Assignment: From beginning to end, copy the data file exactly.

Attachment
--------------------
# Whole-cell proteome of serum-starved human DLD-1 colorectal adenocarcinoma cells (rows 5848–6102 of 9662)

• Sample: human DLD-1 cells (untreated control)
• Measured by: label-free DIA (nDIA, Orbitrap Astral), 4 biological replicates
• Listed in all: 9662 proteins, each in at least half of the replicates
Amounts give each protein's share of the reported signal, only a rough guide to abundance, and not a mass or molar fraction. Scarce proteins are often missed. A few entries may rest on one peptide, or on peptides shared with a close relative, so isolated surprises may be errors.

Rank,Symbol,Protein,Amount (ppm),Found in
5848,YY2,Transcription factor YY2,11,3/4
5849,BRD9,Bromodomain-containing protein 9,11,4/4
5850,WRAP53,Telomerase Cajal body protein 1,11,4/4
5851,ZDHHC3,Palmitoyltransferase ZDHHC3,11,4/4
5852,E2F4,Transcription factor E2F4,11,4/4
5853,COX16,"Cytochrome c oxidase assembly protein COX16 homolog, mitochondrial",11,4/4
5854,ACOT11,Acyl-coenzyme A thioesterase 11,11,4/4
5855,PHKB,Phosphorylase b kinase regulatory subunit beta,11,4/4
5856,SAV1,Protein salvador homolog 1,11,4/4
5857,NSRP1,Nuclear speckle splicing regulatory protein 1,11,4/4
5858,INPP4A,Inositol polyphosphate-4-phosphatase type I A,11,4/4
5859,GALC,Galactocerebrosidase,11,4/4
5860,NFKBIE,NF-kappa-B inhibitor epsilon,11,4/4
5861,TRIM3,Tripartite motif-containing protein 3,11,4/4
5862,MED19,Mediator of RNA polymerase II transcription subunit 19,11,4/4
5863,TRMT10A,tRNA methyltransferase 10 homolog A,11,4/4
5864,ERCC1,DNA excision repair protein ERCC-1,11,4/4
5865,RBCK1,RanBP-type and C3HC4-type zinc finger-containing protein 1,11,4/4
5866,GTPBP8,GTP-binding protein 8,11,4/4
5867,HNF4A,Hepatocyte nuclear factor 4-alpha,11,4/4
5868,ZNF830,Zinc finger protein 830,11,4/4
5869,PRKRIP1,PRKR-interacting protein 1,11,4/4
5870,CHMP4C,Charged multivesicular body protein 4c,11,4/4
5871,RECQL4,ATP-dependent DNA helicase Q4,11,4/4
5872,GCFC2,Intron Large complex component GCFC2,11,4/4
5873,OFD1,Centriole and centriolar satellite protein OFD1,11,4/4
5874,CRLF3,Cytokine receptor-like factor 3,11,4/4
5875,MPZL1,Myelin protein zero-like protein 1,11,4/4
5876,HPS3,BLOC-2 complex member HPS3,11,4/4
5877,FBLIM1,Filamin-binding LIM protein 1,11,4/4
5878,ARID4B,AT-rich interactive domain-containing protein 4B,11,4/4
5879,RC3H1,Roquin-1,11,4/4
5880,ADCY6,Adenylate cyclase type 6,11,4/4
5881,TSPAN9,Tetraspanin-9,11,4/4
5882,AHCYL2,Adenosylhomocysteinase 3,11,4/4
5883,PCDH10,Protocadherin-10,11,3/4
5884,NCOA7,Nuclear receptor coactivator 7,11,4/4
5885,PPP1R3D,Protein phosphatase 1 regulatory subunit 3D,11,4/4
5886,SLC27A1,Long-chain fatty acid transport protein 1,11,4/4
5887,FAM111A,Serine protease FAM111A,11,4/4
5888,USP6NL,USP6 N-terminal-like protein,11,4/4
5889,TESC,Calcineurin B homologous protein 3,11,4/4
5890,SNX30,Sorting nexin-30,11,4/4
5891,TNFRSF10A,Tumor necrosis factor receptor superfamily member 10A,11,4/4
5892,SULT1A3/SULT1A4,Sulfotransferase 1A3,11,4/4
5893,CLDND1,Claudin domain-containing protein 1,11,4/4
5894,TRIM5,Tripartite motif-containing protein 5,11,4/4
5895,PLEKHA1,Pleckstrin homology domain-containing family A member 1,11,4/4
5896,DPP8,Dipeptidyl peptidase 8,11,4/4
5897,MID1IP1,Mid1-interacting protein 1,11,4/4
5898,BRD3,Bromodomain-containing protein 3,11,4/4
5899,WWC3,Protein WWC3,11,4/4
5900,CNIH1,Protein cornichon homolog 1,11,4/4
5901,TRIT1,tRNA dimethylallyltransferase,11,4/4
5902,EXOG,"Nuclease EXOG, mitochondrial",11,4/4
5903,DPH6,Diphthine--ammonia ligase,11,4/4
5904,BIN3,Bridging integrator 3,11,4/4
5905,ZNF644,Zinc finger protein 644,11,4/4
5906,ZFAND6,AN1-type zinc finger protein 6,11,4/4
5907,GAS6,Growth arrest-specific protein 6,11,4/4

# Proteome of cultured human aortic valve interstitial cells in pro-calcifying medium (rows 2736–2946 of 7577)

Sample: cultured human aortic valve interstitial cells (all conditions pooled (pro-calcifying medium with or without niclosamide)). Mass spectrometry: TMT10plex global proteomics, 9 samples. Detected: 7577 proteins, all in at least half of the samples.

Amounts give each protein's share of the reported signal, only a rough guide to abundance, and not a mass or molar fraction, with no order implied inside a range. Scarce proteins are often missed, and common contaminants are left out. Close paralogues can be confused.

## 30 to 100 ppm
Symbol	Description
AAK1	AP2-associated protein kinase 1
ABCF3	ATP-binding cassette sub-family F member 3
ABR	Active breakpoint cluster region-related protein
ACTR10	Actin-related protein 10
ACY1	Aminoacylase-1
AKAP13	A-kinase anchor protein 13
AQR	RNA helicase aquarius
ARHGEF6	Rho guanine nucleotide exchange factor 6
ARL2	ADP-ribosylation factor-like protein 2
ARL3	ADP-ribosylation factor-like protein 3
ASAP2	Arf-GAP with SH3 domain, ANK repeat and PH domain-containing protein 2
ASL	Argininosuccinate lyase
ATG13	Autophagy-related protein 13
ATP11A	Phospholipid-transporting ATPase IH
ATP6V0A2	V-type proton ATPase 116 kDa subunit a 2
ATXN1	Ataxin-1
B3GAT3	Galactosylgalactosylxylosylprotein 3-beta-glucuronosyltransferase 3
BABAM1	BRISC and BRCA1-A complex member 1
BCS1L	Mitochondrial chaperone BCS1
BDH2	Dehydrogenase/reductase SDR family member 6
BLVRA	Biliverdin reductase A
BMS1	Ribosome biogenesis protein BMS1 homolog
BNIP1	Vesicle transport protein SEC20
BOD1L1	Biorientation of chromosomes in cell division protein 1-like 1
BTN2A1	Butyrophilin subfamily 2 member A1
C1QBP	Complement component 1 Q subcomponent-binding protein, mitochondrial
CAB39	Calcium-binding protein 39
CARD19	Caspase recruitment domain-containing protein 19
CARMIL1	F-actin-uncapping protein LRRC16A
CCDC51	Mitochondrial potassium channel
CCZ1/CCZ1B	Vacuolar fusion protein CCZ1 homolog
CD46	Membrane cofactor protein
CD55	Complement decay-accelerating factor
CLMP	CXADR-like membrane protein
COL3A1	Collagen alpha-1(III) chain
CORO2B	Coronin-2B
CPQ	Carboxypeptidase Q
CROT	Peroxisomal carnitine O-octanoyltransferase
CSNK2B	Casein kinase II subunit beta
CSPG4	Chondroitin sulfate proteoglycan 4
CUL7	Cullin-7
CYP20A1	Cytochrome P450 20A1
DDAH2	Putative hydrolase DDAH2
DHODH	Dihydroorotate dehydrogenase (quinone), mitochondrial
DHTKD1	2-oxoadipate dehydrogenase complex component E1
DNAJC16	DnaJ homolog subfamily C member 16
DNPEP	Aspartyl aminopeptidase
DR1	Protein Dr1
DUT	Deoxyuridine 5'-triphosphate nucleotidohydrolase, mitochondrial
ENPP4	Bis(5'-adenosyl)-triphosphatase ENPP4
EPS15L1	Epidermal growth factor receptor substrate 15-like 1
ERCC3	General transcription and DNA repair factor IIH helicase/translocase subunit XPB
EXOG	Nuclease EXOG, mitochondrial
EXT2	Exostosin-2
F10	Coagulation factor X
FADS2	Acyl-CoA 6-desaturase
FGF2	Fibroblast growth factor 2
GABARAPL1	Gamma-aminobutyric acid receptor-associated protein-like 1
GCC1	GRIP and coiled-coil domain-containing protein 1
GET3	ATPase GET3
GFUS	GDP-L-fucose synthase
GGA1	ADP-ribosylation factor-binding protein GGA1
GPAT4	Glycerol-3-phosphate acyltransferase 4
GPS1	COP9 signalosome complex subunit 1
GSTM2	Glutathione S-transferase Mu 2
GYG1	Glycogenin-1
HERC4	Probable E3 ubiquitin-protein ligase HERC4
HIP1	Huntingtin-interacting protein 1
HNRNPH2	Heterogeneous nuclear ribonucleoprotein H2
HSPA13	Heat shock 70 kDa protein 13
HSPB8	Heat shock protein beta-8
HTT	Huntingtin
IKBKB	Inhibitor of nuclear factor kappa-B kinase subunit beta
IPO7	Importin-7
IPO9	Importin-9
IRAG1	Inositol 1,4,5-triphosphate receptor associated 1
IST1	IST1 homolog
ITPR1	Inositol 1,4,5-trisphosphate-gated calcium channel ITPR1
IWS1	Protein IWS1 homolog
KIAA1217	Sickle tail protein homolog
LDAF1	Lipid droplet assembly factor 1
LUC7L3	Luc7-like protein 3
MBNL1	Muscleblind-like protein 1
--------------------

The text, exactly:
# Whole-cell proteome of serum-starved human DLD-1 colorectal adenocarcinoma cells (rows 5848–6102 of 9662)

• Sample: human DLD-1 cells (untreated control)
• Measured by: label-free DIA (nDIA, Orbitrap Astral), 4 biological replicates
• Listed in all: 9662 proteins, each in at least half of the replicates
Amounts give each protein's share of the reported signal, only a rough guide to abundance, and not a mass or molar fraction. Scarce proteins are often missed. A few entries may rest on one peptide, or on peptides shared with a close relative, so isolated surprises may be errors.

Rank,Symbol,Protein,Amount (ppm),Found in
5848,YY2,Transcription factor YY2,11,3/4
5849,BRD9,Bromodomain-containing protein 9,11,4/4
5850,WRAP53,Telomerase Cajal body protein 1,11,4/4
5851,ZDHHC3,Palmitoyltransferase ZDHHC3,11,4/4
5852,E2F4,Transcription factor E2F4,11,4/4
5853,COX16,"Cytochrome c oxidase assembly protein COX16 homolog, mitochondrial",11,4/4
5854,ACOT11,Acyl-coenzyme A thioesterase 11,11,4/4
5855,PHKB,Phosphorylase b kinase regulatory subunit beta,11,4/4
5856,SAV1,Protein salvador homolog 1,11,4/4
5857,NSRP1,Nuclear speckle splicing regulatory protein 1,11,4/4
5858,INPP4A,Inositol polyphosphate-4-phosphatase type I A,11,4/4
5859,GALC,Galactocerebrosidase,11,4/4
5860,NFKBIE,NF-kappa-B inhibitor epsilon,11,4/4
5861,TRIM3,Tripartite motif-containing protein 3,11,4/4
5862,MED19,Mediator of RNA polymerase II transcription subunit 19,11,4/4
5863,TRMT10A,tRNA methyltransferase 10 homolog A,11,4/4
5864,ERCC1,DNA excision repair protein ERCC-1,11,4/4
5865,RBCK1,RanBP-type and C3HC4-type zinc finger-containing protein 1,11,4/4
5866,GTPBP8,GTP-binding protein 8,11,4/4
5867,HNF4A,Hepatocyte nuclear factor 4-alpha,11,4/4
5868,ZNF830,Zinc finger protein 830,11,4/4
5869,PRKRIP1,PRKR-interacting protein 1,11,4/4
5870,CHMP4C,Charged multivesicular body protein 4c,11,4/4
5871,RECQL4,ATP-dependent DNA helicase Q4,11,4/4
5872,GCFC2,Intron Large complex component GCFC2,11,4/4
5873,OFD1,Centriole and centriolar satellite protein OFD1,11,4/4
5874,CRLF3,Cytokine receptor-like factor 3,11,4/4
5875,MPZL1,Myelin protein zero-like protein 1,11,4/4
5876,HPS3,BLOC-2 complex member HPS3,11,4/4
5877,FBLIM1,Filamin-binding LIM protein 1,11,4/4
5878,ARID4B,AT-rich interactive domain-containing protein 4B,11,4/4
5879,RC3H1,Roquin-1,11,4/4
5880,ADCY6,Adenylate cyclase type 6,11,4/4
5881,TSPAN9,Tetraspanin-9,11,4/4
5882,AHCYL2,Adenosylhomocysteinase 3,11,4/4
5883,PCDH10,Protocadherin-10,11,3/4
5884,NCOA7,Nuclear receptor coactivator 7,11,4/4
5885,PPP1R3D,Protein phosphatase 1 regulatory subunit 3D,11,4/4
5886,SLC27A1,Long-chain fatty acid transport protein 1,11,4/4
5887,FAM111A,Serine protease FAM111A,11,4/4
5888,USP6NL,USP6 N-terminal-like protein,11,4/4
5889,TESC,Calcineurin B homologous protein 3,11,4/4
5890,SNX30,Sorting nexin-30,11,4/4
5891,TNFRSF10A,Tumor necrosis factor receptor superfamily member 10A,11,4/4
5892,SULT1A3/SULT1A4,Sulfotransferase 1A3,11,4/4
5893,CLDND1,Claudin domain-containing protein 1,11,4/4
5894,TRIM5,Tripartite motif-containing protein 5,11,4/4
5895,PLEKHA1,Pleckstrin homology domain-containing family A member 1,11,4/4
5896,DPP8,Dipeptidyl peptidase 8,11,4/4
5897,MID1IP1,Mid1-interacting protein 1,11,4/4
5898,BRD3,Bromodomain-containing protein 3,11,4/4
5899,WWC3,Protein WWC3,11,4/4
5900,CNIH1,Protein cornichon homolog 1,11,4/4
5901,TRIT1,tRNA dimethylallyltransferase,11,4/4
5902,EXOG,"Nuclease EXOG, mitochondrial",11,4/4
5903,DPH6,Diphthine--ammonia ligase,11,4/4
5904,BIN3,Bridging integrator 3,11,4/4
5905,ZNF644,Zinc finger protein 644,11,4/4
5906,ZFAND6,AN1-type zinc finger protein 6,11,4/4
5907,GAS6,Growth arrest-specific protein 6,11,4/4

# Proteome of cultured human aortic valve interstitial cells in pro-calcifying medium (rows 2736–2946 of 7577)

Sample: cultured human aortic valve interstitial cells (all conditions pooled (pro-calcifying medium with or without niclosamide)). Mass spectrometry: TMT10plex global proteomics, 9 samples. Detected: 7577 proteins, all in at least half of the samples.

Amounts give each protein's share of the reported signal, only a rough guide to abundance, and not a mass or molar fraction, with no order implied inside a range. Scarce proteins are often missed, and common contaminants are left out. Close paralogues can be confused.

## 30 to 100 ppm
Symbol	Description
AAK1	AP2-associated protein kinase 1
ABCF3	ATP-binding cassette sub-family F member 3
ABR	Active breakpoint cluster region-related protein
ACTR10	Actin-related protein 10
ACY1	Aminoacylase-1
AKAP13	A-kinase anchor protein 13
AQR	RNA helicase aquarius
ARHGEF6	Rho guanine nucleotide exchange factor 6
ARL2	ADP-ribosylation factor-like protein 2
ARL3	ADP-ribosylation factor-like protein 3
ASAP2	Arf-GAP with SH3 domain, ANK repeat and PH domain-containing protein 2
ASL	Argininosuccinate lyase
ATG13	Autophagy-related protein 13
ATP11A	Phospholipid-transporting ATPase IH
ATP6V0A2	V-type proton ATPase 116 kDa subunit a 2
ATXN1	Ataxin-1
B3GAT3	Galactosylgalactosylxylosylprotein 3-beta-glucuronosyltransferase 3
BABAM1	BRISC and BRCA1-A complex member 1
BCS1L	Mitochondrial chaperone BCS1
BDH2	Dehydrogenase/reductase SDR family member 6
BLVRA	Biliverdin reductase A
BMS1	Ribosome biogenesis protein BMS1 homolog
BNIP1	Vesicle transport protein SEC20
BOD1L1	Biorientation of chromosomes in cell division protein 1-like 1
BTN2A1	Butyrophilin subfamily 2 member A1
C1QBP	Complement component 1 Q subcomponent-binding protein, mitochondrial
CAB39	Calcium-binding protein 39
CARD19	Caspase recruitment domain-containing protein 19
CARMIL1	F-actin-uncapping protein LRRC16A
CCDC51	Mitochondrial potassium channel
CCZ1/CCZ1B	Vacuolar fusion protein CCZ1 homolog
CD46	Membrane cofactor protein
CD55	Complement decay-accelerating factor
CLMP	CXADR-like membrane protein
COL3A1	Collagen alpha-1(III) chain
CORO2B	Coronin-2B
CPQ	Carboxypeptidase Q
CROT	Peroxisomal carnitine O-octanoyltransferase
CSNK2B	Casein kinase II subunit beta
CSPG4	Chondroitin sulfate proteoglycan 4
CUL7	Cullin-7
CYP20A1	Cytochrome P450 20A1
DDAH2	Putative hydrolase DDAH2
DHODH	Dihydroorotate dehydrogenase (quinone), mitochondrial
DHTKD1	2-oxoadipate dehydrogenase complex component E1
DNAJC16	DnaJ homolog subfamily C member 16
DNPEP	Aspartyl aminopeptidase
DR1	Protein Dr1
DUT	Deoxyuridine 5'-triphosphate nucleotidohydrolase, mitochondrial
ENPP4	Bis(5'-adenosyl)-triphosphatase ENPP4
EPS15L1	Epidermal growth factor receptor substrate 15-like 1
ERCC3	General transcription and DNA repair factor IIH helicase/translocase subunit XPB
EXOG	Nuclease EXOG, mitochondrial
EXT2	Exostosin-2
F10	Coagulation factor X
FADS2	Acyl-CoA 6-desaturase
FGF2	Fibroblast growth factor 2
GABARAPL1	Gamma-aminobutyric acid receptor-associated protein-like 1
GCC1	GRIP and coiled-coil domain-containing protein 1
GET3	ATPase GET3
GFUS	GDP-L-fucose synthase
GGA1	ADP-ribosylation factor-binding protein GGA1
GPAT4	Glycerol-3-phosphate acyltransferase 4
GPS1	COP9 signalosome complex subunit 1
GSTM2	Glutathione S-transferase Mu 2
GYG1	Glycogenin-1
HERC4	Probable E3 ubiquitin-protein ligase HERC4
HIP1	Huntingtin-interacting protein 1
HNRNPH2	Heterogeneous nuclear ribonucleoprotein H2
HSPA13	Heat shock 70 kDa protein 13
HSPB8	Heat shock protein beta-8
HTT	Huntingtin
IKBKB	Inhibitor of nuclear factor kappa-B kinase subunit beta
IPO7	Importin-7
IPO9	Importin-9
IRAG1	Inositol 1,4,5-triphosphate receptor associated 1
IST1	IST1 homolog
ITPR1	Inositol 1,4,5-trisphosphate-gated calcium channel ITPR1
IWS1	Protein IWS1 homolog
KIAA1217	Sickle tail protein homolog
LDAF1	Lipid droplet assembly factor 1
LUC7L3	Luc7-like protein 3
MBNL1	Muscleblind-like protein 1